Monday, June 21, 2010
Thursday, June 17, 2010
Here are all the four-word reviews I wrote at the Bonnaroo festival, including a few that didn’t make it onto ArtsBeat. Many of these shows — but not all — have been archived by NPR.
Once again I acknowledge the inspiration of Coolfer Glenn (now Billboard Glenn). But of course nobody’s making any claims about originality here; it’s just fun to work in miniature.
The sets I enjoyed the most are in bold.
- Non-Commissioned Officers: Shouty kickoff, afternoon steam.
- The XX: Cold, beautiful, boring mask.
- Manchester Orchestra: Scale, grandeur, pathos. Songs?
- Fanfarlo: Proof ArcFire’s more’n fiddles.
- Entrance Band/Baroness: If hippies hate Slayer, is heavy’s success failure?
- Neon Indian: Didn’t really chill me.
- Blitzen Trapper: No longer simply derivative.
- Needtobreathe: Pushing Southern groove buttons.
- Calexico: Mariachi horns = soothing refreshment.
- Jamey Johnson: Deadpanned, rehabbed soothsayer. Understood?
- Regina Spektor: Charms multitudes like friends.
- Zac Brown Band: Skynyrd + Dave + Daniels + “Margaritaville”?
- John Fogerty: Indelible songbook; confusing riffage.
- Kris Kristofferson: Stark, strong, wise, silly.
- Weezer: Caustic, candied pop. Antijam.
- Thievery Corporation: Globalist blockrockers. What chillwave?
- Norah Jones: Soundbleed obscures her grace.
- Lissie: Her Gaga tender, raw.
- Mexican Institute of Sound: Ambassadorship served hot, booming.
- Clutch: OCD riffing, insistent barking.
- Deadmau5: Appropriately cartoonish hau5. Ka-pow!
- Stevie Wonder: True jamming, humanism. Magnificent.
- The National: Ennui too complex here?
- Tori Amos: Rhapsodic psychocabaret: unscary entertainment.
- Nitty Gritty Dirt Band: Conservative, but right on.
- Les Claypool: Worst dancers (so far).
- Kings of Leon: A carnal sorta homecoming.
- Black Keys: Trying open-mindedness. Trying.
- Daryl Hall & Chromeo: Jukebox dancealong: Bonnaroo gold.
- The Flaming Lips: Dull side ofthe ’Roo.
- Galactic: Aggressive, phattish Nawlins funk.
- Conan O’Brien: Smaller stage, bigger love.
- Umphrey’s McGee: Oh, so thaaat’s “jamming.”
- Local Natives: The mustaches speak louder.
- Nneka: Drowned by Bud logos.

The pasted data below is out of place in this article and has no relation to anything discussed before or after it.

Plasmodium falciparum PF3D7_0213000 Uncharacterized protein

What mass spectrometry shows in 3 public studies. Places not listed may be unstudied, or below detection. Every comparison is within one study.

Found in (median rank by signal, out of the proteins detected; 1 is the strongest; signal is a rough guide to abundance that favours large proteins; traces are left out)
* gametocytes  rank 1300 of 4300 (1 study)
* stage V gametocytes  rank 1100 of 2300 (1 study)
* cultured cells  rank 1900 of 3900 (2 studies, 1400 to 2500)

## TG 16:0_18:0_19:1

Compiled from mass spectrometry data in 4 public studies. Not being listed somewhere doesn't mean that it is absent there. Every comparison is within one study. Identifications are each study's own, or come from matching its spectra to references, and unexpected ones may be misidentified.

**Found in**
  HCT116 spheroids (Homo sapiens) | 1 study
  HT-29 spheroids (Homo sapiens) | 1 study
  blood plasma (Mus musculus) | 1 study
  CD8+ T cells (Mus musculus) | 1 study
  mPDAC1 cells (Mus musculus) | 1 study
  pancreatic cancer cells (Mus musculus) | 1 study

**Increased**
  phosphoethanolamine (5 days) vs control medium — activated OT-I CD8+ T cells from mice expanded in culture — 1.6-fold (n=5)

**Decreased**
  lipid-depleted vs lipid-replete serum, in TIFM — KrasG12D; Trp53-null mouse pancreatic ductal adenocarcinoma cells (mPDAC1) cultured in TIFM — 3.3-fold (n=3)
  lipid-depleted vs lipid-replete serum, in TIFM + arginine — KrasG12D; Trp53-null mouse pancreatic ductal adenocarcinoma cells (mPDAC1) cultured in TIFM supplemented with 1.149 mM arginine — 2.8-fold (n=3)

- She & Him: Muggy vibes’ perfect breeze.
- Lucero: Bruce > Gaslight > Marah > Lucero.
- Ween: Strangely flaccid. What’s wrong?
- Martin Sexton: Quite lovely, if tame.
- Bomba Estéreo: 2010’s Bonde (that’s good).
- Phoenix: Non-DMBers’ effervescent closure.
Thursday, June 10, 2010
Sub Pop announces:
Seattle, WA – The Vaselines will release their second record, Sex With An X (CD/LP), on Sub Pop Records September 14th, 2010. This is the band’s first album in 20 years and will coincide with a 10-stop tour through the UK ending in their hometown of Glasgow, Scotland (dates below). For your listening pleasure, the band is offering a free download of "I Hate The 80's", the debut single off the new record at http://www.thevaselines.co.uk. Now you can find out for yourself why this band has long been celebrated by musicians and music enthusiasts across genres and across the globe, including super-fan Kurt Cobain.
For band photos, bio and press links please visit: www.subpop.com/artists/the_vaselines
About Sex With An X
Recorded outside Manchester at the Analogue Catalogue studio in Mossley with Julie McLarnon engineering and produced by Jamie Watson who produced that first album Dum Dum, Sex With An X was recorded the old-fashioned way: twelve songs in thirteen days (plus two b-sides). The Vaselines ca. 2010 is Eugene and Frances with guest musicians Stevie Jackson and Bob Kildea from Belle & Sebastian on guitar and bass, and Michael McGaughrin from the 1990s on drums. It may have taken The Vaselines 20 years to get round to making this baby, but it was worth the wait—bringing their solo careers to a climax. The irony has not been lost. Who says indie music can't be fun? No hand-wringing on these tracks—just good clean smut with a twist of bitter.